Non-standard cosmology

Understanding of the origin of accelerated expansion of the Universe (known as dark energy problem) is one of the most important challenges in modern cosmology and in fundamental physics. Lacking clear theoretical guidance in this respect we need to understand and describe the dynamics of the Universe in the most accurate and precise way using currently available observational data. At present, standard candles - Supernovae Ia and standard rulers (BAO, CMB acoustic peaks) serve this purpose. However, in order to break degeneracies in various cosmological parameters (curvature, mass density parameter, neutrino mass, Hubble constant) and trying to be free from prior assumptions on cosmological model (typically LCDM model) one needs new probes, which are alternative and complementary to the standard ones.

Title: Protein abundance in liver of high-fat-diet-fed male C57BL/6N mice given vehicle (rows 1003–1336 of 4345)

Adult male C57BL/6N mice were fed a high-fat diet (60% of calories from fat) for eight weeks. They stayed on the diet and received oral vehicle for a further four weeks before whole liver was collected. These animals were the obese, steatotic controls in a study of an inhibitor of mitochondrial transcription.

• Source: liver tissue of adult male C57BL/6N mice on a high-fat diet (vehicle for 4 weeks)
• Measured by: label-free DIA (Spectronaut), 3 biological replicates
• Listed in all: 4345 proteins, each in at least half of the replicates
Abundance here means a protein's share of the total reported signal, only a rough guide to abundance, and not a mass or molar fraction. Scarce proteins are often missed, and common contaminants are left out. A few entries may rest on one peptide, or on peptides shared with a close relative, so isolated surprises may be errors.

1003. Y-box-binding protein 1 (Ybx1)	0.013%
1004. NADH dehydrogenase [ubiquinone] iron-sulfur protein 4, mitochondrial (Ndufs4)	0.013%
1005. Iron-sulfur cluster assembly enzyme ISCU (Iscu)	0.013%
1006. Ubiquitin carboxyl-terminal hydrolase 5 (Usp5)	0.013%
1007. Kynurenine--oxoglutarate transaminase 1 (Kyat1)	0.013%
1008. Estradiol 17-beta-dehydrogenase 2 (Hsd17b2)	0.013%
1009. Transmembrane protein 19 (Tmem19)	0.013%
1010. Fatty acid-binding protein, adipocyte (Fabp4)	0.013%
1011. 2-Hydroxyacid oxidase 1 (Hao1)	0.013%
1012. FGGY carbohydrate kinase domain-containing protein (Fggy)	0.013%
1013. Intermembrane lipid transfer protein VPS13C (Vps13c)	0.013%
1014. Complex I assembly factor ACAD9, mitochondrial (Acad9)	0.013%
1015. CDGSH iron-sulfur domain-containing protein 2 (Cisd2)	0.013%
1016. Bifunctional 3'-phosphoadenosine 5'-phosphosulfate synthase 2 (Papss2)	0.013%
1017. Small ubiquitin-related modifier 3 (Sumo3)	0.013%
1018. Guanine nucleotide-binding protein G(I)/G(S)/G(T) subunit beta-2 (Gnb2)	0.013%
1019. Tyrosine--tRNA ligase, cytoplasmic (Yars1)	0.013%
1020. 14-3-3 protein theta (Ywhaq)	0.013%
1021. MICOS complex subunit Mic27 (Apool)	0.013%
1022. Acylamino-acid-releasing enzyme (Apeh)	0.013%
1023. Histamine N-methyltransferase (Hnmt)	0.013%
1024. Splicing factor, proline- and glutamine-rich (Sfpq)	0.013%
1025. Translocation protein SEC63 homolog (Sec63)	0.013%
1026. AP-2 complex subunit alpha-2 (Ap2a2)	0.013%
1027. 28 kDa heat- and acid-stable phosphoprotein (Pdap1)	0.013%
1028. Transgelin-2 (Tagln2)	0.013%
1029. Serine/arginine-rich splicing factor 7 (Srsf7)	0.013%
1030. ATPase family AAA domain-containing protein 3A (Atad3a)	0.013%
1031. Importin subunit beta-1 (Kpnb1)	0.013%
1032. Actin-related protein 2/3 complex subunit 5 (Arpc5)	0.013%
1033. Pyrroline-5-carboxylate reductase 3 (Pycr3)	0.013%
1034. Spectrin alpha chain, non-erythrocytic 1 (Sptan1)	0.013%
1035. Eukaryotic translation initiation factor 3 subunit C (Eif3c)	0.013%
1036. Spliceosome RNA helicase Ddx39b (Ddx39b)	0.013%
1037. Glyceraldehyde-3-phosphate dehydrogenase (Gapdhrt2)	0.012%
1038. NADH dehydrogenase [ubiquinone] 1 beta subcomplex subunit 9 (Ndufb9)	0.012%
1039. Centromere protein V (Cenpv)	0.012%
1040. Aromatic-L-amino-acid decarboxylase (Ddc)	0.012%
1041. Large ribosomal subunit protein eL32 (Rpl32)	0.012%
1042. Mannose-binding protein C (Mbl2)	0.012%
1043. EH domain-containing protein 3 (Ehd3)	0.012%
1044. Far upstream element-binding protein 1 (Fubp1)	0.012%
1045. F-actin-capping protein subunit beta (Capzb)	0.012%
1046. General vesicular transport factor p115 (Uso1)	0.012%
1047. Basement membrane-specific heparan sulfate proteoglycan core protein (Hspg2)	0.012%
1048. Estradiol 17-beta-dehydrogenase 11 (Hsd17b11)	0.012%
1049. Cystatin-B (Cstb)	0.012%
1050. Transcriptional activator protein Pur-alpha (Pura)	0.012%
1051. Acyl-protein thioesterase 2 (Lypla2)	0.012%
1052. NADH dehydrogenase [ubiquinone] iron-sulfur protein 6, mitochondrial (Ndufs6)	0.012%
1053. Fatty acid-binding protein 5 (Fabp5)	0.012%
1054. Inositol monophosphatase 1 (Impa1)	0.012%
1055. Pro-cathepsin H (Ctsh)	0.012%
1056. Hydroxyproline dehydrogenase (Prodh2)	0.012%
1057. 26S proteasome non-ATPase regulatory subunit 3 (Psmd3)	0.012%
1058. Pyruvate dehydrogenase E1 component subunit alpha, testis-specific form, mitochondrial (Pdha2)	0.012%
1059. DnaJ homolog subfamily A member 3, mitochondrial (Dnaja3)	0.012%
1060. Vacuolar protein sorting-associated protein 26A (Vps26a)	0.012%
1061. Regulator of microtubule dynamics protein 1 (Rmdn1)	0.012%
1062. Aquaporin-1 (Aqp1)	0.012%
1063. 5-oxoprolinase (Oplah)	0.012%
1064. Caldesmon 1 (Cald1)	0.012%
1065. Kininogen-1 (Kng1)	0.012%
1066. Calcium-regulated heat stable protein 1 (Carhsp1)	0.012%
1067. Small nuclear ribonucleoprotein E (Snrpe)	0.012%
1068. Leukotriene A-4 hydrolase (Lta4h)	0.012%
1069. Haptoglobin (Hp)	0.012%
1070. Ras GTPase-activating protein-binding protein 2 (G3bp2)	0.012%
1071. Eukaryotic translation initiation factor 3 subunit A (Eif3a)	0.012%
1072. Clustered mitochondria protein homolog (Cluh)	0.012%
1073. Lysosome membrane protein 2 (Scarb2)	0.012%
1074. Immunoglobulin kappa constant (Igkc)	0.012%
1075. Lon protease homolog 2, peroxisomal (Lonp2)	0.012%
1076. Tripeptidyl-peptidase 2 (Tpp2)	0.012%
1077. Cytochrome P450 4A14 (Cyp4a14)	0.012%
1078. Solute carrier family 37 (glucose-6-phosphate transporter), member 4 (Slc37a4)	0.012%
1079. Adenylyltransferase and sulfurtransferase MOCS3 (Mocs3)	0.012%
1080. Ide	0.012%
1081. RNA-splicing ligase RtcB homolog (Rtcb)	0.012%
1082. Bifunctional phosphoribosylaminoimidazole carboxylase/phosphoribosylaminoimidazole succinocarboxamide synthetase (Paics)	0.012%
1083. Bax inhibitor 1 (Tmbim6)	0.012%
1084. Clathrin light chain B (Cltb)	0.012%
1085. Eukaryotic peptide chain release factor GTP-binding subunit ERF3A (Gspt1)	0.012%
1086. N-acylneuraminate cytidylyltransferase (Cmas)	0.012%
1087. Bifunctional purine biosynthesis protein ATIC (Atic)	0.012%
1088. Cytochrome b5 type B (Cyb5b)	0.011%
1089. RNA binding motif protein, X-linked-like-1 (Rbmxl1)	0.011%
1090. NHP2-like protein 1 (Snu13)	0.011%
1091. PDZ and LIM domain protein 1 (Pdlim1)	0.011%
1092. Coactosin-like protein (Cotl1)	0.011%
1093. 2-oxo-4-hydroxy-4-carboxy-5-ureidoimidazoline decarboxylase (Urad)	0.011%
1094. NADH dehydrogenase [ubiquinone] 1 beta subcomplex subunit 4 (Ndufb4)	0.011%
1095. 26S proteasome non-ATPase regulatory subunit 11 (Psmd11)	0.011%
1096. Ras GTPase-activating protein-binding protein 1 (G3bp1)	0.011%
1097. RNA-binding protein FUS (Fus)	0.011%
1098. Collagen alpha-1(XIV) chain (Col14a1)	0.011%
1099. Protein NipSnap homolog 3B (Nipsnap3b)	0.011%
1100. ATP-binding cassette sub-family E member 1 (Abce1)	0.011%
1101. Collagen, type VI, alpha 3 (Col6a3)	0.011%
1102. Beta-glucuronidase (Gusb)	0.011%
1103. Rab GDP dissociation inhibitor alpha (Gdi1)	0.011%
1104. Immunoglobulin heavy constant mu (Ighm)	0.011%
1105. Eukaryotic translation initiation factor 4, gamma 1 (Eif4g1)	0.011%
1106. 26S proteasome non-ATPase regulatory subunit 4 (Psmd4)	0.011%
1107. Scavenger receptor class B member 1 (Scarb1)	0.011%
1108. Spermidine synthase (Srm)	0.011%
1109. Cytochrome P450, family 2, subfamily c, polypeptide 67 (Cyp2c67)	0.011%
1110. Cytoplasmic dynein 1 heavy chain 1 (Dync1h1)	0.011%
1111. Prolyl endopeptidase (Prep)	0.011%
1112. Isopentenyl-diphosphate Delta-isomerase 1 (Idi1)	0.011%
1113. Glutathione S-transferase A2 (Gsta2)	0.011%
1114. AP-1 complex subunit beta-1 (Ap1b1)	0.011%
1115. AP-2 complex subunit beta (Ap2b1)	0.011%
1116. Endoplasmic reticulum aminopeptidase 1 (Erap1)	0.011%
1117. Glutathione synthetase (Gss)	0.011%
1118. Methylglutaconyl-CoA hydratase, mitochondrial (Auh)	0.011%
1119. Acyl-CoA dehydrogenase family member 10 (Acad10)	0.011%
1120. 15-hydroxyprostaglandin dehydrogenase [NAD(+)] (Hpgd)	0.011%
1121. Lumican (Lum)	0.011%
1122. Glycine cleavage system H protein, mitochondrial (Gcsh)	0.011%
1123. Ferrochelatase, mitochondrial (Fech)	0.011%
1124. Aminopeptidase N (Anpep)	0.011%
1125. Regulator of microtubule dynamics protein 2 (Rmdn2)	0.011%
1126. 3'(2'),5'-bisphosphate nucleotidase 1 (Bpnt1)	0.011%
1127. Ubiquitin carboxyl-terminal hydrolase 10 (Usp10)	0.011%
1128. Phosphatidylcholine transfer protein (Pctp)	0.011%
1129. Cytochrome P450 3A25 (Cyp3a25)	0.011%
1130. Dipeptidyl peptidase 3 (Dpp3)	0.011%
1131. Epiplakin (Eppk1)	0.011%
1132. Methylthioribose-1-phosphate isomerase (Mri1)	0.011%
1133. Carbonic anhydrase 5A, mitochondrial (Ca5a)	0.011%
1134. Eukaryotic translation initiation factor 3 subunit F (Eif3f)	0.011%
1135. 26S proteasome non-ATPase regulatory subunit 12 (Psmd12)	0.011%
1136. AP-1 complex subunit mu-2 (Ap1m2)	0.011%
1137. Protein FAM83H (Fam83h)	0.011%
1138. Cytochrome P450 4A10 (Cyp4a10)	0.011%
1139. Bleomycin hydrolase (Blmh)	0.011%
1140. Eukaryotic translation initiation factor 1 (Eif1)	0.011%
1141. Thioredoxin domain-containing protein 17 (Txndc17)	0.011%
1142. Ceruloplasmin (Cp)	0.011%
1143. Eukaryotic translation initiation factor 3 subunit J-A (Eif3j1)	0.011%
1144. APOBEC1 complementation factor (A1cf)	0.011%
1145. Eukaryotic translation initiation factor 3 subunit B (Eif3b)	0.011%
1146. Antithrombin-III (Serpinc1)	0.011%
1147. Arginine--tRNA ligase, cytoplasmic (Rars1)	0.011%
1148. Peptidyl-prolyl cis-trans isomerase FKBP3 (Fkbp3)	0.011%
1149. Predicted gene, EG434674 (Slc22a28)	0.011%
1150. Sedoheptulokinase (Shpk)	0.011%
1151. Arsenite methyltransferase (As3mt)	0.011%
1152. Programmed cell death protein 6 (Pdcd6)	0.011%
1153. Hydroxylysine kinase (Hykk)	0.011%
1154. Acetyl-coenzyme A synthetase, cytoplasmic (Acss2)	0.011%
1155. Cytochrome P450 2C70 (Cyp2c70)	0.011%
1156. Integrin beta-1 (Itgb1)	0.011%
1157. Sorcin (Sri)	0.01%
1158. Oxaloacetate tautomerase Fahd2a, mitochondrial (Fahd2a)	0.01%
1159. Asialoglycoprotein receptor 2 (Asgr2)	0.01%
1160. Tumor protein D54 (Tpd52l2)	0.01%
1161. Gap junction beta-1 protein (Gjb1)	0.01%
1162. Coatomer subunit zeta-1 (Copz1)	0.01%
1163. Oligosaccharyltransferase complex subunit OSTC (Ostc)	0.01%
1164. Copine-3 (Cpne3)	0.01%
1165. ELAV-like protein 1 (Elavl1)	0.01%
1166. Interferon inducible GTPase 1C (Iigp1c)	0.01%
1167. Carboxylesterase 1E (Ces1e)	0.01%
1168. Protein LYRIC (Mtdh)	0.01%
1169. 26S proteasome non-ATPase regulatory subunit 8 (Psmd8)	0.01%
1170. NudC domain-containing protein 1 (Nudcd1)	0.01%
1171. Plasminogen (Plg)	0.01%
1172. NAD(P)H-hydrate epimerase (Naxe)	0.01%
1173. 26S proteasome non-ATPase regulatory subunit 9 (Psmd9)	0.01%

In the department we are developing the following new cosmological probes: strong gravitational lensing systems combined with stellar kinematics (complementary to time-delay method), mili-arcsecond compact radio-sources hosting intermediate luminosity quasars, quasars observed in UV and X-rays calibrated as standard candles, cosmic chronometers (passively evolving galaxies), gravitational wave signals from inspiralling compact binaries as standard candles and lensed gravitational wave signals as multimessengers. We are also using and developing non-parametric reconstruction techniques of expansion history of the Universe and consistency tests for the assumptions like LCDM model or validity of Friedman-Lemaitre-Robertson-Walker metric. Our interests extend to local measurements of cosmic curvature and testing validity of General Relativity on cosmological scales or tests of Lorentz invariance with extragalactic sources.